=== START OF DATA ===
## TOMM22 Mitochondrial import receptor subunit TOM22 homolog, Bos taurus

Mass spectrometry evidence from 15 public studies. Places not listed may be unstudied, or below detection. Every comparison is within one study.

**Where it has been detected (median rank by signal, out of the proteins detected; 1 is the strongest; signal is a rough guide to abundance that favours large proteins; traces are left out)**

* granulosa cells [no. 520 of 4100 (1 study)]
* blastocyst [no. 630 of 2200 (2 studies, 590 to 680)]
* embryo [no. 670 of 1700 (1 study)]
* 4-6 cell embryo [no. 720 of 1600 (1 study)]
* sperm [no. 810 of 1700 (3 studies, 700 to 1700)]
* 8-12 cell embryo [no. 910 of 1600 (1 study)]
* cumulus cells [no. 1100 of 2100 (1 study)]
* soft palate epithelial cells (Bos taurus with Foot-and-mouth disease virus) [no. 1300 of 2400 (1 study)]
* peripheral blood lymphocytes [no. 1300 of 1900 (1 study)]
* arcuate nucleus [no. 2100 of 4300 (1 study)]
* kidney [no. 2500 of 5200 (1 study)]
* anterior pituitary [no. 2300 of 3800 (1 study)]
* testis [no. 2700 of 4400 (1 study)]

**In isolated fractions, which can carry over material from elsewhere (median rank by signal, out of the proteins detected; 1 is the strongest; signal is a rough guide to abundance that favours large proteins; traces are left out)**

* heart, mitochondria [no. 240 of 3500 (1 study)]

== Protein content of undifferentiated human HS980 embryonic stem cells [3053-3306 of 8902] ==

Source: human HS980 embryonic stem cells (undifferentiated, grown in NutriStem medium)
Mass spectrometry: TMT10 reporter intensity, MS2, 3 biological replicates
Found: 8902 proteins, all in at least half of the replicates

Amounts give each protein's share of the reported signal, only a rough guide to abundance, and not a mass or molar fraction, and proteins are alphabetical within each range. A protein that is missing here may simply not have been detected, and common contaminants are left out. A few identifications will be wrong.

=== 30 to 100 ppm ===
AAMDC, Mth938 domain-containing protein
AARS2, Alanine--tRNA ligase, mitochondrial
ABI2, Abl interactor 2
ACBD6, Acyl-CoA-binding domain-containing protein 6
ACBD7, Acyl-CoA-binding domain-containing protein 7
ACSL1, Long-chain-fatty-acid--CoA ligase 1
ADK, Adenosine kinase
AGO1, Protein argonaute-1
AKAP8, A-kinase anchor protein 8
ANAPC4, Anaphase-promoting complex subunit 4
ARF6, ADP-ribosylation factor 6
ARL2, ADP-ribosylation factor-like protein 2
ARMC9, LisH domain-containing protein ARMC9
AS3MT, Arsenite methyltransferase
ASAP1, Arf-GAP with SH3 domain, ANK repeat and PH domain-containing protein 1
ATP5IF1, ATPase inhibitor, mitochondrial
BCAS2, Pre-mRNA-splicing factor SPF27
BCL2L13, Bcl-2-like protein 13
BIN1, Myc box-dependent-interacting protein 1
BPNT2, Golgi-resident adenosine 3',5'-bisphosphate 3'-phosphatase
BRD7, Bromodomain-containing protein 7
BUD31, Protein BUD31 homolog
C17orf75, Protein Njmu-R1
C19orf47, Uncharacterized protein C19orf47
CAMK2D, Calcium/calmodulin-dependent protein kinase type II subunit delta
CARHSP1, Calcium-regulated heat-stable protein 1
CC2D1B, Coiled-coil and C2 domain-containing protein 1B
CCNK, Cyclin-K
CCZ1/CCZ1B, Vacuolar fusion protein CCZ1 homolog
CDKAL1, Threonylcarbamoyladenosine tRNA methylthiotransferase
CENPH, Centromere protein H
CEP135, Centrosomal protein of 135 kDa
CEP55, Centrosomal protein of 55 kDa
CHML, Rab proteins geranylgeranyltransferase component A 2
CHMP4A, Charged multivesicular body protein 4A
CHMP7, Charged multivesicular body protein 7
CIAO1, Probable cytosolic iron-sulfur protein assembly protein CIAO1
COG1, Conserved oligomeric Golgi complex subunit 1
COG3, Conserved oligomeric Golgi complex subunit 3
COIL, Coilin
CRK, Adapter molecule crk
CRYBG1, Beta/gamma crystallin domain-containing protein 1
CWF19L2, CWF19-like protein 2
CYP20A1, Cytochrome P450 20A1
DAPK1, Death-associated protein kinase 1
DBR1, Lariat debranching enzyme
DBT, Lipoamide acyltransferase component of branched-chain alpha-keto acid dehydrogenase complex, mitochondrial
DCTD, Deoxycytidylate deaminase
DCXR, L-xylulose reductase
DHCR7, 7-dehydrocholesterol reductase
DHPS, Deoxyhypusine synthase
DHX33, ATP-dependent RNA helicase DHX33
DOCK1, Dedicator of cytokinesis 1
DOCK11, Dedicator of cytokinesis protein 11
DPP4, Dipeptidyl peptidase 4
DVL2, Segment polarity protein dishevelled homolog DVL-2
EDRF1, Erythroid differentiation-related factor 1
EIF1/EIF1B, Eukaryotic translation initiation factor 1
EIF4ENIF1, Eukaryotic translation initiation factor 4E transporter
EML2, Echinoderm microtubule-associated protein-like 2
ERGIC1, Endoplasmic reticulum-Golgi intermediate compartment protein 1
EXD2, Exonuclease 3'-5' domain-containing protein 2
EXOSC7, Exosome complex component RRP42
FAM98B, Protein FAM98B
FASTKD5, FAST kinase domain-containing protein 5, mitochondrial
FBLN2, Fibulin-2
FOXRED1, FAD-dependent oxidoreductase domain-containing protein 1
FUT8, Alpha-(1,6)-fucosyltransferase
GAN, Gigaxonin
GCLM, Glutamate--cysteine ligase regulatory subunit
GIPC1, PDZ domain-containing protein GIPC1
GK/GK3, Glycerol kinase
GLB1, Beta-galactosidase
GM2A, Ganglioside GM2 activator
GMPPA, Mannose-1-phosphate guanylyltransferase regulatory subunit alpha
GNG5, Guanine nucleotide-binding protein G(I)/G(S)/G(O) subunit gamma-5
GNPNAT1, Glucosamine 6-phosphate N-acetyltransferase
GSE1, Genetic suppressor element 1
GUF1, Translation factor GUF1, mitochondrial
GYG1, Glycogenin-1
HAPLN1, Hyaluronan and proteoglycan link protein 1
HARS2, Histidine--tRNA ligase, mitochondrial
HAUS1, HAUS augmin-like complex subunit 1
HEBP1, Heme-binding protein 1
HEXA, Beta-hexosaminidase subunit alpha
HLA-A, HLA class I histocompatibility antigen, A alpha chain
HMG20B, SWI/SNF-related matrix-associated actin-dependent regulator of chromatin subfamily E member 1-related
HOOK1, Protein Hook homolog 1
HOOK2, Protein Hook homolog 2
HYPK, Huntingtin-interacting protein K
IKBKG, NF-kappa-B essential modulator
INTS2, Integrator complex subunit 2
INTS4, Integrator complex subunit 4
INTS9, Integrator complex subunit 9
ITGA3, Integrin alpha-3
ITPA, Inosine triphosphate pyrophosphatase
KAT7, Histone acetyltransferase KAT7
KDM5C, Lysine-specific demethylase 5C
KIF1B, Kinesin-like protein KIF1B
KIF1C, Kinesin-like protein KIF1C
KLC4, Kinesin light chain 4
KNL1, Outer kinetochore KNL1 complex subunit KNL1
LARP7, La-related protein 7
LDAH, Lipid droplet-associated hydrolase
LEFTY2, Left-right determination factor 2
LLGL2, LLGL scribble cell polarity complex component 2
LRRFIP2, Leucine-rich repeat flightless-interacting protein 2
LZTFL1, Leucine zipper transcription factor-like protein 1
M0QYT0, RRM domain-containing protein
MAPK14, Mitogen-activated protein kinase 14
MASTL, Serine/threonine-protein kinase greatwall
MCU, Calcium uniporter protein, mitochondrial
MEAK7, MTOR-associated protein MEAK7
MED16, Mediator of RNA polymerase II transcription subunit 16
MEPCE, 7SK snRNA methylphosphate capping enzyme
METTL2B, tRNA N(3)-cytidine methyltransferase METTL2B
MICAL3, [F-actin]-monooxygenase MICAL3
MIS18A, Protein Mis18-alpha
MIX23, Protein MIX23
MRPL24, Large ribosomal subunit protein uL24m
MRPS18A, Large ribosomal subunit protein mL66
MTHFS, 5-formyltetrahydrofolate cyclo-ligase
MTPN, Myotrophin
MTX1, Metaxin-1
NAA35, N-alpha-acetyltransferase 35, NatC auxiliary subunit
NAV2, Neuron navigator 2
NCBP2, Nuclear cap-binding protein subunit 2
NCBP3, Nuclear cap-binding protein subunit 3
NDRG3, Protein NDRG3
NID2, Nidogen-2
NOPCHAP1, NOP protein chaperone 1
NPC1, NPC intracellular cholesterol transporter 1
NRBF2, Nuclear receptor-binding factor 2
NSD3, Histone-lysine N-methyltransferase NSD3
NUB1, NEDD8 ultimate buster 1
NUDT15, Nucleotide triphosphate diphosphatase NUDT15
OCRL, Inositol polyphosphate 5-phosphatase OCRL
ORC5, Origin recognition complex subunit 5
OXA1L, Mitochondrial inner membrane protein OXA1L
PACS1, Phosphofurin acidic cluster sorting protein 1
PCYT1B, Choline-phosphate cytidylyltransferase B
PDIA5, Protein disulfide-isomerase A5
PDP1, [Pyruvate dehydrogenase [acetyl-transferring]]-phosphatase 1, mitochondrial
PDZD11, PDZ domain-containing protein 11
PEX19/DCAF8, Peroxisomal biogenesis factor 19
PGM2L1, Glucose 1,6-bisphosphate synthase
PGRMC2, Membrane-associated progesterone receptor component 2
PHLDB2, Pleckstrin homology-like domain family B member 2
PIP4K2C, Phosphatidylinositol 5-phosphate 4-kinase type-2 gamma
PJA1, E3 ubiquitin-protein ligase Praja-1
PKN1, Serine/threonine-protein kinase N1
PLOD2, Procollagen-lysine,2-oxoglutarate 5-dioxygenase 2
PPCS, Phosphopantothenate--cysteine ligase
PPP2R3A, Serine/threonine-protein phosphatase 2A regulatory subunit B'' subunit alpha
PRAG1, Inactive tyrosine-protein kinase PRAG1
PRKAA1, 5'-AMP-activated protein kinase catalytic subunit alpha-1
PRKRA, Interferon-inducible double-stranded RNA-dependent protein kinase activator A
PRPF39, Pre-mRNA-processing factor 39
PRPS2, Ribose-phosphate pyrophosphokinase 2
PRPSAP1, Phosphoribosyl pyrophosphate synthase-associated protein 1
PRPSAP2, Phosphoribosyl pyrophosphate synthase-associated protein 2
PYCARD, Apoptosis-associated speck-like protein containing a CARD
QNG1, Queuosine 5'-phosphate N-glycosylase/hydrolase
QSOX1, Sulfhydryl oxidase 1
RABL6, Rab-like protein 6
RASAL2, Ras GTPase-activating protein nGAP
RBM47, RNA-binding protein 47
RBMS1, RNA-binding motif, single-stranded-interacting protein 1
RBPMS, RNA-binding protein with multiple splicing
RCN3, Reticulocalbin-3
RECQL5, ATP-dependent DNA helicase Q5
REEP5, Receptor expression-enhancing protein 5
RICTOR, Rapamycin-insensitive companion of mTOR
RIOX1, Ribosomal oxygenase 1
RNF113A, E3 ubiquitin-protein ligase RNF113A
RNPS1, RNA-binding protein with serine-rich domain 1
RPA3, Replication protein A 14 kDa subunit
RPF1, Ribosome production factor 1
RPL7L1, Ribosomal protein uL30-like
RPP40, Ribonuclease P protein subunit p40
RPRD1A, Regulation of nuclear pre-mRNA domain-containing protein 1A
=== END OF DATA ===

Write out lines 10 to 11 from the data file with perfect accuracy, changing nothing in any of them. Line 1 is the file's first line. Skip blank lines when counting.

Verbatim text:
* cumulus cells [no. 1100 of 2100 (1 study)]
* soft palate epithelial cells (Bos taurus with Foot-and-mouth disease virus) [no. 1300 of 2400 (1 study)]